The Ethiopian authorities have detained more than 1,600 people under the state of emergency, a government minister has told the BBC.
A statement, quoted by state-affiliated FBC website, lists arrests in the Oromia and Amhara regions, which have recently seen massive demonstrations.
This is in addition to Monday’s arrests of 1,000 people near the capital.
A six-month state of emergency has been declared in the face of a wave of unprecedented anti-government protests.
Under the emergency measures, people can be detained without an arrest warrant for the duration of the state of emergency.
FBC reports that a total of 1,683 people have been arrested in at least five places, including in Shashamene, 250km (155 miles) south of the capital, Addis Ababa, where 450 people have been detained.
It describes most of those arrested as “suspects in the recent violence” and adds that a large number of looted weapons had also been handed over.
Some business people have been detained for closing their shops, as have three teachers for “abandoning school”.
There is no mention where the people are being held.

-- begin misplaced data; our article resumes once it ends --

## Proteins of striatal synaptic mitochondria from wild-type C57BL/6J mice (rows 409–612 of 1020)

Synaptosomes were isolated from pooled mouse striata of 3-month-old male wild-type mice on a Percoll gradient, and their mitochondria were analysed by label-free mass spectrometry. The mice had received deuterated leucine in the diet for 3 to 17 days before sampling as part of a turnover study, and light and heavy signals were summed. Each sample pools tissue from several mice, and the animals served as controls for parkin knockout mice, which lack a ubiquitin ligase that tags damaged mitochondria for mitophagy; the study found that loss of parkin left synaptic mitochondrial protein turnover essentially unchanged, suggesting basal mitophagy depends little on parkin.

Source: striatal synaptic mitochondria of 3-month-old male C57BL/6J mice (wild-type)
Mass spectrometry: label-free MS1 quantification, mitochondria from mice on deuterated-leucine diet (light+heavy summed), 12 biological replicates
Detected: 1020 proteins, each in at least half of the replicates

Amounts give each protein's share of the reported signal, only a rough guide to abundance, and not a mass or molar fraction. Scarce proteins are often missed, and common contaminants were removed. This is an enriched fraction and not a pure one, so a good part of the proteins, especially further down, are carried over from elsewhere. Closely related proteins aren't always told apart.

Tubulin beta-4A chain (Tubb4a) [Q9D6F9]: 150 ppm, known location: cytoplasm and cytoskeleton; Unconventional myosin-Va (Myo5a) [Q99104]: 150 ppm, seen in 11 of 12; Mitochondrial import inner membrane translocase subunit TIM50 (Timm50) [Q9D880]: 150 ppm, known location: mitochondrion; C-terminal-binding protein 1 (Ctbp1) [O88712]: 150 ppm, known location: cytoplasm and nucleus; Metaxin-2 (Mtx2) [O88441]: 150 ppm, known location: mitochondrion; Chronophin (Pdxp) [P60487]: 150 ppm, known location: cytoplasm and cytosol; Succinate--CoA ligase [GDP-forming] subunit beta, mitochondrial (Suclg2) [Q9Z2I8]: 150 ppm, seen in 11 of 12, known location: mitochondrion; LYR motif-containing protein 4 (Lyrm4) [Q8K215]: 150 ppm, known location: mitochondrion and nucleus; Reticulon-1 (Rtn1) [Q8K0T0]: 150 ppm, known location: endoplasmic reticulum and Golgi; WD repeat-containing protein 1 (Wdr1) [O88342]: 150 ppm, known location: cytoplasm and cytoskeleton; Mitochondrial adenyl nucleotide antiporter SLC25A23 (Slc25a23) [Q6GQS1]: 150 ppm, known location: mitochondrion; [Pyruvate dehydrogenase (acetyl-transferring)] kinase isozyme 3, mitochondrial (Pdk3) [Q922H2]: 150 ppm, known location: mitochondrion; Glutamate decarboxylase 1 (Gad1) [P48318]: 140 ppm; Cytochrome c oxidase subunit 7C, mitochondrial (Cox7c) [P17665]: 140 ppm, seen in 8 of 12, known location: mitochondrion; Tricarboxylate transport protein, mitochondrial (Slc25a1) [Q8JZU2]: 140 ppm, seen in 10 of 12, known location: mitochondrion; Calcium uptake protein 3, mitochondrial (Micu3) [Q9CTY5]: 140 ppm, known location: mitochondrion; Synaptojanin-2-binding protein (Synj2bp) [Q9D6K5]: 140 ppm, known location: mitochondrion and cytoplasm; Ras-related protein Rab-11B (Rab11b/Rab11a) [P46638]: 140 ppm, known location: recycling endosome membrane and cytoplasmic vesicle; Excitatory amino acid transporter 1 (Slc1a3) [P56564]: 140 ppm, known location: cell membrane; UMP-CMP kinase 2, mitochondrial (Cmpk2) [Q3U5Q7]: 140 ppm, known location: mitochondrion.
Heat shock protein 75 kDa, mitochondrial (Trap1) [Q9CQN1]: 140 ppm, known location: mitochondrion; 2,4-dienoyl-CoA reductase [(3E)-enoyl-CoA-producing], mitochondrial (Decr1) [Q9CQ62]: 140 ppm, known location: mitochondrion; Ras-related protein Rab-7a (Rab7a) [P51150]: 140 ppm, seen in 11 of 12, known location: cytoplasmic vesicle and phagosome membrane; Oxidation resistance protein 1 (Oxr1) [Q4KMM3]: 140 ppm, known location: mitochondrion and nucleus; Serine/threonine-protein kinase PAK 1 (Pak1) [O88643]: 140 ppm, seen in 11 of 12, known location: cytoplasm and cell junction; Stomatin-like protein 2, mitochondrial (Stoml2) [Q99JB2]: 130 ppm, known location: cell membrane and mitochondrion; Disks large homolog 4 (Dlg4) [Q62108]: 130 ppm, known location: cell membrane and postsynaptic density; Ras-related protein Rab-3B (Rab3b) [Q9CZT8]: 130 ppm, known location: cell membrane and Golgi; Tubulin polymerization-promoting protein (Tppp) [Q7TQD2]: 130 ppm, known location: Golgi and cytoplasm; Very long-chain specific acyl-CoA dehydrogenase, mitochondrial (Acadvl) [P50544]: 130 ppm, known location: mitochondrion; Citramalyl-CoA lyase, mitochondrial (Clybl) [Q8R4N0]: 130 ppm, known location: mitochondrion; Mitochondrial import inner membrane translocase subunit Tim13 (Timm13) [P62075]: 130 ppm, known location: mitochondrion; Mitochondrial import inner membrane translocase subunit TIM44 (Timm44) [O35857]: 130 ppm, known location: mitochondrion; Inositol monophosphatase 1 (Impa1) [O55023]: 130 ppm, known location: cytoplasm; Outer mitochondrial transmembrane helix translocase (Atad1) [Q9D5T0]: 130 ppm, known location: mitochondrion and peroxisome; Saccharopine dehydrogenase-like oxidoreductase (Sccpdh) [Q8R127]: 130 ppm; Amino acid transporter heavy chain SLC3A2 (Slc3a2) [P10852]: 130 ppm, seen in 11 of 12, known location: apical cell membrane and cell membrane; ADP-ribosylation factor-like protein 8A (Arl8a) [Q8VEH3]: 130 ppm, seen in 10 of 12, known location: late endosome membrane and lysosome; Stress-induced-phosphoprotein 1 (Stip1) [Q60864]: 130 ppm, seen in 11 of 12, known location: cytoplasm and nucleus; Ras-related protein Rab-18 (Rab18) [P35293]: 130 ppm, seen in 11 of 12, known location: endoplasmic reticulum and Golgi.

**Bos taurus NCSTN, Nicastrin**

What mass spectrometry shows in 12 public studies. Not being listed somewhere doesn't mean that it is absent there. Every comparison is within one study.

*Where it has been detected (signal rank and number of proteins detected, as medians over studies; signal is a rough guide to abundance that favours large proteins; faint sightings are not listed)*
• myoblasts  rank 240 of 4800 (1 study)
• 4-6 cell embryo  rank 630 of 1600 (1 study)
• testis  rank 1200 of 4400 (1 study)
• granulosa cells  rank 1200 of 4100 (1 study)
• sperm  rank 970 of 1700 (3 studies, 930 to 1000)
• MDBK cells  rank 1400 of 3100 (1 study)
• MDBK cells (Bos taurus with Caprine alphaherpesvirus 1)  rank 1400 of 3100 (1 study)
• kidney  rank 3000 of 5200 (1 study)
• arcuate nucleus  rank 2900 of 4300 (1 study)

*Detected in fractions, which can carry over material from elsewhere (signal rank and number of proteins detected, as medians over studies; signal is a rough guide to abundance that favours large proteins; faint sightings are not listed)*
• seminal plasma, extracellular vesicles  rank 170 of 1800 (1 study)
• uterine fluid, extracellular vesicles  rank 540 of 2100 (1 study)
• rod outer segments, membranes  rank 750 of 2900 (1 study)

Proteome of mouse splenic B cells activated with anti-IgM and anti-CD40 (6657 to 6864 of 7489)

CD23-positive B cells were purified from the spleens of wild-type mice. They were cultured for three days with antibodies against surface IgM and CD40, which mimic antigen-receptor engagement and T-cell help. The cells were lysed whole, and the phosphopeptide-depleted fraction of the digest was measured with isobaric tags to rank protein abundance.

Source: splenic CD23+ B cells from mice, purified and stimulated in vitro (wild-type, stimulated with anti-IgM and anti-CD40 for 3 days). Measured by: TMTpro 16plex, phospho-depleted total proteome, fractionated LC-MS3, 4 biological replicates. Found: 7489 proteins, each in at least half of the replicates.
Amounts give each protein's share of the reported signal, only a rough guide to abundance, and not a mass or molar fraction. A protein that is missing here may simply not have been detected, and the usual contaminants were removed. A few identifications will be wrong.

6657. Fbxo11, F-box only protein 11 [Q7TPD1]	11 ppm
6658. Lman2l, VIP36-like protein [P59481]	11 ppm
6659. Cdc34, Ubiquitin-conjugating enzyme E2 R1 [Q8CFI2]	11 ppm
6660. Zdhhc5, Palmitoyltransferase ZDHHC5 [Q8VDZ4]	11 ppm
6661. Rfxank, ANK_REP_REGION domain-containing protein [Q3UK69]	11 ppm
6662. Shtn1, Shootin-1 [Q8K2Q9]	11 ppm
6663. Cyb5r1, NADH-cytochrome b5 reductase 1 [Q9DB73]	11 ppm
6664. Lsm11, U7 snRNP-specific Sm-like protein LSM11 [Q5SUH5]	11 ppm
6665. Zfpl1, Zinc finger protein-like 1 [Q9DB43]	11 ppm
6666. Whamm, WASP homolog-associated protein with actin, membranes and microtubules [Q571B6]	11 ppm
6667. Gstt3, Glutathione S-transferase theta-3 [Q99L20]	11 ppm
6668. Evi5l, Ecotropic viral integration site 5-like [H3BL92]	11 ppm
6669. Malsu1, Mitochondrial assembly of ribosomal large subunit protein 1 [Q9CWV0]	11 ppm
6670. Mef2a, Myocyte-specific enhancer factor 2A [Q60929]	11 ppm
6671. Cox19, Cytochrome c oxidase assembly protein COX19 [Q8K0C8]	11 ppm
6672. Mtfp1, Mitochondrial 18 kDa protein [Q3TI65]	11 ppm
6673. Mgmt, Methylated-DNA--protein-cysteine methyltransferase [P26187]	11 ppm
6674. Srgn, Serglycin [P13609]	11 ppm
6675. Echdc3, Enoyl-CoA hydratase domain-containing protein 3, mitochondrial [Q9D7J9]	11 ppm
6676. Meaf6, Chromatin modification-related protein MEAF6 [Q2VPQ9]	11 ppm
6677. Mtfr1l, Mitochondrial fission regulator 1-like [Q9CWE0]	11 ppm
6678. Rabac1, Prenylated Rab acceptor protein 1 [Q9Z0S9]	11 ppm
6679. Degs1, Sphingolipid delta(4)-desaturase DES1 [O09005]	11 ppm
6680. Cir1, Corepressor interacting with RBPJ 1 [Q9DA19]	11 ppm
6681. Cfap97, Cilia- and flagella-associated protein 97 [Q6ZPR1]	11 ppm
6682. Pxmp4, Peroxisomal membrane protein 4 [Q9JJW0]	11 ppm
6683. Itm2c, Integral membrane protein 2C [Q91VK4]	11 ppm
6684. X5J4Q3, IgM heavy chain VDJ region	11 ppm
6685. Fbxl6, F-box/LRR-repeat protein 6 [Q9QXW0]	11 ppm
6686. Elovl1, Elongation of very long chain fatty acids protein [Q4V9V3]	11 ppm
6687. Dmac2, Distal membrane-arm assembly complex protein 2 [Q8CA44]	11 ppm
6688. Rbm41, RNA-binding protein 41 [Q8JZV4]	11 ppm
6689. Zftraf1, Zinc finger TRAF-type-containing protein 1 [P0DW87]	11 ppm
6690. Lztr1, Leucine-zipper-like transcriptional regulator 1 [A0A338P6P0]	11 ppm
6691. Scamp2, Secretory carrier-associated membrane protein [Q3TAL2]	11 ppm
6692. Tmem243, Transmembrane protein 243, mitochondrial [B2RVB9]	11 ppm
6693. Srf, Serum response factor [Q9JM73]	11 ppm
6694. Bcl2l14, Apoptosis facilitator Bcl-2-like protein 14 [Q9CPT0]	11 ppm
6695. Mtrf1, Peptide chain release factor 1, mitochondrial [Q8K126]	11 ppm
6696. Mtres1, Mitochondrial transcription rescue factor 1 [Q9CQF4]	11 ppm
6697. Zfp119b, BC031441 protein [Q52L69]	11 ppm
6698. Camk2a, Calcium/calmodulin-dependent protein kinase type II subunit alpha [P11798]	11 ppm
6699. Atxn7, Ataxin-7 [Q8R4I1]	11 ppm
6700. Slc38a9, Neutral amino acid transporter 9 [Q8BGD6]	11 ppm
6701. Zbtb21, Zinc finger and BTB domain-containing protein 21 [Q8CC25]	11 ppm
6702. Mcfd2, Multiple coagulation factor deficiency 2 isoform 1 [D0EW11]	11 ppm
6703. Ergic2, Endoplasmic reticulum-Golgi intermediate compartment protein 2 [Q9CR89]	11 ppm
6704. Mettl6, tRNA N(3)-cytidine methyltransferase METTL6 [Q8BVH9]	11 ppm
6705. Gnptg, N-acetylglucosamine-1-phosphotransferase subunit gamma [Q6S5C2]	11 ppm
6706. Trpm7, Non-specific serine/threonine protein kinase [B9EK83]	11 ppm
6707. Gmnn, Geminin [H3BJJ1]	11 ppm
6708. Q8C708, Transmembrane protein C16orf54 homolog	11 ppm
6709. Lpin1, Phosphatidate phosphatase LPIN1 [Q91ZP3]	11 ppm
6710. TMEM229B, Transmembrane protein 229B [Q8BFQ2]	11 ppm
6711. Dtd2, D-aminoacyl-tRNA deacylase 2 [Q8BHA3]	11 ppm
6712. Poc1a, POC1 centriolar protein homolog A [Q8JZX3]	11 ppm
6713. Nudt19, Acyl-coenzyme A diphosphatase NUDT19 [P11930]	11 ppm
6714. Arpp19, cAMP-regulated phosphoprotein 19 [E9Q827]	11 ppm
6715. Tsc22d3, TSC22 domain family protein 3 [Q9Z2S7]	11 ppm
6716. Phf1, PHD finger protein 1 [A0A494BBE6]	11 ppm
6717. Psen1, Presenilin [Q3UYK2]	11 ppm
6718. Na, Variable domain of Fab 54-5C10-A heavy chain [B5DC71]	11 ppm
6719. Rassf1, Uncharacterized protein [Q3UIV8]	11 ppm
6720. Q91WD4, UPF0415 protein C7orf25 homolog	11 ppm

Rights groups say that at least 500 people have died during the anti-government protests over the last 11 months as a result of clashes with security forces.
Prime Minister Hailemariam Desalegn said last week that could be an accurate estimate, but blamed “anti-peace forces” for the trouble.
Activists have targeted commercial property, including some foreign-owned businesses.
These include warehouses and factories in the town of Sebeta, near Addis Ababa, which were set alight during recent protests, the authorities say.
On Monday, the mayor of the town told FBC that 1,000 people had been arrested in connection with those attacks. He later told the AP news agency that some of those had been released.